Safe Zones and Travel Patterns

SAFE ZONES, FOOD PLOTS, AND TRAVEL PATTERNS

So many questions go through our minds prior to planting food plots that it can sometimes be confusing. What do I plant? Where do I plant? Which tree or trees will I hunt out of? Can I bring more deer to my property by planting food plots? Let’s take a look at the BIG picture and hopefully answer all of these questions.
If you take one thing from this article be aware that you need to establish a SAFE ZONE to have consistent deer travel patterns. Safe zones should be thick, gnarly, and nasty. Clear cuts, old overgrown brushy fields, pine thickets, and large hilltops are the best. Keep safe zones as sacred ground and only enter these places for 2 reasons. 1) Enter when blood trailing a wounded animal. 2) Enter when searching for a lost hunter. These are the only reasons other than a onetime shed hunting trip. If you have a group of hunters on a good piece of property set-up a meeting and come to an agreement on a safe zone. All hunters will benefit from natural deer movement.
Once your safe zone has been established you can change travel patterns in a short period of time. Plant small tasty food plots and established quality mineral sites near the fringes of your safe zone. Put enough distance between food plots that they cannot be seen from one to the next. This will cause cruising rut crazed bucks to visit each location or at least circle downwind in search of estrous does during the rut. Once the local crop fields are picked deer will become food plot hogs. By planting highly attractive and highly nutritious food plots and keeping mineral sites active you really put the odds of harvesting a whitetail in your favor. Once the guns start cracking and deer drives get started your safe zones will attract more deer than you can imagine. Outside hunting pressure will now work to your advantage. Deer will rely heavily on your food plots for survival.
Plant high quality seed blends and maintain mineral sites for year round nutrition and attraction. Put your food plots on a maintenance schedule. Frost seeding and fertilizing every spring will greatly increase forage and food plot longevity. Mowing or brush hogging 2-3 times a year reduces weed intrusion. Liming will keep acid levels down and make forage more attractive. Fertilizing will increase tonnage and help resist heavy grazing pressure. Mineral sites should be resupplied every 60-90 days. All of this work must be done without disturbing your safe zones.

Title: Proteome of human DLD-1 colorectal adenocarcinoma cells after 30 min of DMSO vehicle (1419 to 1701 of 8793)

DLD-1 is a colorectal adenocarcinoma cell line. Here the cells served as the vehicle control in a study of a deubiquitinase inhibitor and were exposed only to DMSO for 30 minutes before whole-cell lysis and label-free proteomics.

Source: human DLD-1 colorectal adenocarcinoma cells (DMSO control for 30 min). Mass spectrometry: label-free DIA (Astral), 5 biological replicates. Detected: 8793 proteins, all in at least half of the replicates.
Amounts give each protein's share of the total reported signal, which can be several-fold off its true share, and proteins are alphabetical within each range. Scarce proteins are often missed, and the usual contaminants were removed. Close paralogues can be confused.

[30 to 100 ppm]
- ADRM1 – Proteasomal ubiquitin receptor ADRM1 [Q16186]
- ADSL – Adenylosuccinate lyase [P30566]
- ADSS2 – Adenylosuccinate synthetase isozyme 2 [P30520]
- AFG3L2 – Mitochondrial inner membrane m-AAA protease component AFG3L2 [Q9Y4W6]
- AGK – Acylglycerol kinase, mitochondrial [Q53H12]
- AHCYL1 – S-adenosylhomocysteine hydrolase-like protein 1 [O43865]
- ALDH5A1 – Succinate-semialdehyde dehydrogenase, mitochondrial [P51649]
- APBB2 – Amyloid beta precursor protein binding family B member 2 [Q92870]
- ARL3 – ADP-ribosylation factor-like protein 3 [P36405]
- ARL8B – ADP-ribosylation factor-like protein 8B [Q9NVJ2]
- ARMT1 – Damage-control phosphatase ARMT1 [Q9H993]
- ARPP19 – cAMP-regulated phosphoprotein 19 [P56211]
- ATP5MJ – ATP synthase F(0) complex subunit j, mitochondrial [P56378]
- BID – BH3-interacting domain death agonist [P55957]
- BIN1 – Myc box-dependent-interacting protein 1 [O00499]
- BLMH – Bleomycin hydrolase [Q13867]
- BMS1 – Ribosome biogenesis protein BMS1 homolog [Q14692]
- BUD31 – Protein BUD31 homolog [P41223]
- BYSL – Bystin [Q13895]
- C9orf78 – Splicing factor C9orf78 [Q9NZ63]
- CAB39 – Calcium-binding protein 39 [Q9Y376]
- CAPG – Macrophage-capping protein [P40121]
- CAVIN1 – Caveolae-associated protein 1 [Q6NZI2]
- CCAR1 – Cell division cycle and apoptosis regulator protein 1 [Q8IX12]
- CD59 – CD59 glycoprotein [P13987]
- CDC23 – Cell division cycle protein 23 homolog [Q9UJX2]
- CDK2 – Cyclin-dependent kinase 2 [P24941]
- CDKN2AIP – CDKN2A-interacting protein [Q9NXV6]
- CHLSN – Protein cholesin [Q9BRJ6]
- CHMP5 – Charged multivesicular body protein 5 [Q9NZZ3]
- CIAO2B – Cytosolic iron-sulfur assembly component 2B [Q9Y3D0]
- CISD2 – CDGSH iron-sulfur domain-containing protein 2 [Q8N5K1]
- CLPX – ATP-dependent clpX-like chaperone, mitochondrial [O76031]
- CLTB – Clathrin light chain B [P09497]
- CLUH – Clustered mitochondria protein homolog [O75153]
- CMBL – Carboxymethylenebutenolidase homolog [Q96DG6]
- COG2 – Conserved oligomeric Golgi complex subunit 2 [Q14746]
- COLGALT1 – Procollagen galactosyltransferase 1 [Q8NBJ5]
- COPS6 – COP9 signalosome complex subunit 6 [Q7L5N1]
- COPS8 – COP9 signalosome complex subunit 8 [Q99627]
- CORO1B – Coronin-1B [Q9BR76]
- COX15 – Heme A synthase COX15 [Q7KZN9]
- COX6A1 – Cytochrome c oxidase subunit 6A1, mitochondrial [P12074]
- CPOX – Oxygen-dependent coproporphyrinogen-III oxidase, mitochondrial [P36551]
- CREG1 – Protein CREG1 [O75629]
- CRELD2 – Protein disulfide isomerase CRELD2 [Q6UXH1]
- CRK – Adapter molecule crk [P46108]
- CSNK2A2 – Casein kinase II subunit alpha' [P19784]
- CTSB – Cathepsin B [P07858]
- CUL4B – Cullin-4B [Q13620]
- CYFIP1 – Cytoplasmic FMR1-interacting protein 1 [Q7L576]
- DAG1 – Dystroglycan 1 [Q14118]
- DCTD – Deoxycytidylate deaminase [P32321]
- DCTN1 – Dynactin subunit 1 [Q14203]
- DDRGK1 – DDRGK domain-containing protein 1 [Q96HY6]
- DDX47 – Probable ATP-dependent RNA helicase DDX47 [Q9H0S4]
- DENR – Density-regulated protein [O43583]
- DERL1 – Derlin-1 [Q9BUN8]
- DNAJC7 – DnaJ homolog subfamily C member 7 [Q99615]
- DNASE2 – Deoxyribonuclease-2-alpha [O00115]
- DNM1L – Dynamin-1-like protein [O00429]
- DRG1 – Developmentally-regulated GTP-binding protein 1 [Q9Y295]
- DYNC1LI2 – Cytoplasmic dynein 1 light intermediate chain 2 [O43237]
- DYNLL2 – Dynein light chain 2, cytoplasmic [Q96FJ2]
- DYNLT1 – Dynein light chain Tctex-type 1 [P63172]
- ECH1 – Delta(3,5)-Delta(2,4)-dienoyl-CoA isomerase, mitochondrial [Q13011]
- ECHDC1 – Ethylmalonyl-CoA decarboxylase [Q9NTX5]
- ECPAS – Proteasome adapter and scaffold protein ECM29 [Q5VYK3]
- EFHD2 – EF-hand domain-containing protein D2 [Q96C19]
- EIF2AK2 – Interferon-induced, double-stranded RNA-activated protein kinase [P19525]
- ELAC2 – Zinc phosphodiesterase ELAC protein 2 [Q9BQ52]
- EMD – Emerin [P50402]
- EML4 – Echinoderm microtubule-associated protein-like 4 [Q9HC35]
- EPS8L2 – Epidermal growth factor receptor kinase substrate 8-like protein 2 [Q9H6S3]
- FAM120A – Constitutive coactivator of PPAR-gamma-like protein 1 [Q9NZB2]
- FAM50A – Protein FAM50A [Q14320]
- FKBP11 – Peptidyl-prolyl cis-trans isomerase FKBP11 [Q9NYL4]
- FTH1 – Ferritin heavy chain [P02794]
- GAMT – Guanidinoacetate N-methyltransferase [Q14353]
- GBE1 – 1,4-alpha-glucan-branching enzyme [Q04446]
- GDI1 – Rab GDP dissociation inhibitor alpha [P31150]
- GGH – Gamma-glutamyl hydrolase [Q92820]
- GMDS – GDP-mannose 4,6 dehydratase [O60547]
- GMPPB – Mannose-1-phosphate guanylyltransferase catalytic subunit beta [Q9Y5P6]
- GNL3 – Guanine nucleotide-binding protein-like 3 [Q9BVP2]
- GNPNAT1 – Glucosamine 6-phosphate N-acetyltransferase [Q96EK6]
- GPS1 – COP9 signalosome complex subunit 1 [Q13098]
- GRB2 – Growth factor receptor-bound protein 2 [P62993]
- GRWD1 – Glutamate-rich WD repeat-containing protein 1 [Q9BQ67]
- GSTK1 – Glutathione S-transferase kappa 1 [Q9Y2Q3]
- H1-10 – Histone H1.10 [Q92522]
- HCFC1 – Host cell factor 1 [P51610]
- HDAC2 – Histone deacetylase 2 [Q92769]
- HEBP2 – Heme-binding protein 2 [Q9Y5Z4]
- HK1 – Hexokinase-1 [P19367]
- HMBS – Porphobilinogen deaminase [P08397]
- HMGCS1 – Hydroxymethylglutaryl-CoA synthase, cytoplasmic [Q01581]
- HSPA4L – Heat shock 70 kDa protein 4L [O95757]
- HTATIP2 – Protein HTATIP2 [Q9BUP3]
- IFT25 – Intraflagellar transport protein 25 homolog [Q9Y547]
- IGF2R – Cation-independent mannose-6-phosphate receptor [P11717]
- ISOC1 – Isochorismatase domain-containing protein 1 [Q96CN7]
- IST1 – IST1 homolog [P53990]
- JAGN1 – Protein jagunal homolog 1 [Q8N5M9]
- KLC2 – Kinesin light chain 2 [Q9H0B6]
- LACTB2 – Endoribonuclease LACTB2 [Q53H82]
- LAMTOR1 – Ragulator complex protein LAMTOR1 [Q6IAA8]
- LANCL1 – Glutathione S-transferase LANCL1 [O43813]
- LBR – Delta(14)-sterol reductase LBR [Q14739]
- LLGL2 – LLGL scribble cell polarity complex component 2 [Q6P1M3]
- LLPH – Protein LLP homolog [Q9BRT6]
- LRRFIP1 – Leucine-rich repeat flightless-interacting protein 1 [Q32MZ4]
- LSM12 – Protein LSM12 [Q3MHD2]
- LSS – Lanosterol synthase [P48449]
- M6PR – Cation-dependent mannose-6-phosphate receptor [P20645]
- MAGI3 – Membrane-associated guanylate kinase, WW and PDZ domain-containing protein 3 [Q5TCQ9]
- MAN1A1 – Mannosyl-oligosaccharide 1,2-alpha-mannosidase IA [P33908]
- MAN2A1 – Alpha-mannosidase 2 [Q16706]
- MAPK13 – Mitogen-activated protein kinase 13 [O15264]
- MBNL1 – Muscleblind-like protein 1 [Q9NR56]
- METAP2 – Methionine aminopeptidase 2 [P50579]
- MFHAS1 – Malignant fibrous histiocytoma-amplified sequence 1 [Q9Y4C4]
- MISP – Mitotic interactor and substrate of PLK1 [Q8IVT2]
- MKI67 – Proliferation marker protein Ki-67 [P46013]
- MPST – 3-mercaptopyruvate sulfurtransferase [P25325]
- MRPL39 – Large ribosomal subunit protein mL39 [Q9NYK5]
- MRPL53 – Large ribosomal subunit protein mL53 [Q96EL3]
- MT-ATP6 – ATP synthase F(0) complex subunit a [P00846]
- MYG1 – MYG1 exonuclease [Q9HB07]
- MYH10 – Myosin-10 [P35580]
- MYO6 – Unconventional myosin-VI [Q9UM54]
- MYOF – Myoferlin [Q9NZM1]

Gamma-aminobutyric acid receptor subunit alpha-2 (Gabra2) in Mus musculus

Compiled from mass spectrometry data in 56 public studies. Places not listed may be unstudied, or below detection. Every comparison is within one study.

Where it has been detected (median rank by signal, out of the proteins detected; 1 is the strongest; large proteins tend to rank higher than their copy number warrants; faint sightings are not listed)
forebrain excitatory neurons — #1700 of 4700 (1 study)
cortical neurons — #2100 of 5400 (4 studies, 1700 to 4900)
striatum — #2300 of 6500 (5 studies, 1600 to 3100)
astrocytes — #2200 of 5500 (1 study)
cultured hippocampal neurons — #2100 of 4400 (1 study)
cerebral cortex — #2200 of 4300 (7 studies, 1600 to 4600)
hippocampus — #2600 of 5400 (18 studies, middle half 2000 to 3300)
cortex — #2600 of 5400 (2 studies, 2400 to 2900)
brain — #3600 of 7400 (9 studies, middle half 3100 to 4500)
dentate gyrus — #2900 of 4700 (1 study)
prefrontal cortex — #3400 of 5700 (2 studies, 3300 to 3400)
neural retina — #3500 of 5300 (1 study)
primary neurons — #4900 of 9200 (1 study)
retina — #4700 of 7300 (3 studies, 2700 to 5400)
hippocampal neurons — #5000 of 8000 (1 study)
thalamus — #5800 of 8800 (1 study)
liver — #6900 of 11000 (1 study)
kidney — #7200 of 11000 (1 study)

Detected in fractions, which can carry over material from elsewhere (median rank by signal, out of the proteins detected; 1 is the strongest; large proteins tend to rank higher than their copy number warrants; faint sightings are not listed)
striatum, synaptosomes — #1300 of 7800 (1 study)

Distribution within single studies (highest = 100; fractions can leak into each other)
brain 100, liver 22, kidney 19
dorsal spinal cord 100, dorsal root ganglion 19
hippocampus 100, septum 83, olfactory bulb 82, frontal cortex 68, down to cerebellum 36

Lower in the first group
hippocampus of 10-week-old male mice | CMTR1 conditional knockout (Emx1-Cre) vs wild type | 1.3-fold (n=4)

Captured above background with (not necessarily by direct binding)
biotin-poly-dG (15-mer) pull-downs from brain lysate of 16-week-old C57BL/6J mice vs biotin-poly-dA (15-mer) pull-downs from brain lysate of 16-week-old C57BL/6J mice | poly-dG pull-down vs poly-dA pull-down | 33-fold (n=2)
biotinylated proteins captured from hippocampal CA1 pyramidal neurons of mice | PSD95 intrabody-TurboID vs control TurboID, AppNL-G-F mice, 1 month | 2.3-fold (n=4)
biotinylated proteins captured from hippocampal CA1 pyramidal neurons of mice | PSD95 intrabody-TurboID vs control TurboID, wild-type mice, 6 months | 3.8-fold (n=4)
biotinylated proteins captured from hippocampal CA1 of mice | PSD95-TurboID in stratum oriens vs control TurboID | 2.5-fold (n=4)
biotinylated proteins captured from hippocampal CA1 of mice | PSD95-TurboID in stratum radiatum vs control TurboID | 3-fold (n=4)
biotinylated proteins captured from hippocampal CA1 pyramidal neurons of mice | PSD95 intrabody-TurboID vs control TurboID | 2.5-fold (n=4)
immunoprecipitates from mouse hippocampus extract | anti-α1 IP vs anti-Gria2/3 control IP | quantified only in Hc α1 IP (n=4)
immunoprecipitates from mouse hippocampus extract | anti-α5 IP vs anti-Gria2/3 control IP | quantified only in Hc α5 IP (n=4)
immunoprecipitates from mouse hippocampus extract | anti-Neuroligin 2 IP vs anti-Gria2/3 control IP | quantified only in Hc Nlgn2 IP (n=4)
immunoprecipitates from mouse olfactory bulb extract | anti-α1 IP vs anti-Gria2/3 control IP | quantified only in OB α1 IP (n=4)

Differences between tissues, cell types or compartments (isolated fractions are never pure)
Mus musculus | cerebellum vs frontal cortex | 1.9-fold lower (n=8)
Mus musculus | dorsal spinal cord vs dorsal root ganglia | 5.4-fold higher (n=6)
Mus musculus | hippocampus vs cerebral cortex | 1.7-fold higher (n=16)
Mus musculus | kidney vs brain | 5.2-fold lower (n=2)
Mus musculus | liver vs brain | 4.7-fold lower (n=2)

Shot responsibility. you have spent hours of planning and sweating over the placement and establishment of your food plot system, and you have strategically placed all of your tree stands. Now your responsibility shifts to proper shot placement.  You must always know your effective range. Place a stick, rock, or a wire growth cage at 30 yards for a reference point. The worst thing you can do now is make a marginal shot. As soon as the deer is hit he/she will retreat on a bee line straight to the safe zone. Recovery may require you to cover every square inch of the safe zone. In retrospect a perfectly placed fatal shot put the animal down 50-60 yards away and recovery will require minimal safe zone disturbance.
Continuous testing:
Bob Duncan and his staff are currently testing a couple new products. Bob has been testing the INVITE Rack X-ploder plus with sugar beets to ensure fertilizer requirements, Ph levels, and growth rates. Also in testing is the new INVITE FAT RAX mineral. Last report from Ben Rising of Wolf Creek Outfitters the deer were uprooting stumps and digging deep holes to get this stuff. For land evaluation, technical support or to place and order contact Bob Duncan Sr., 330-889-2087 . INVITE X-TREAM WILDLIFE SYSTEMS.
BY: Brian Woods,  Pro-Staff/Field Operations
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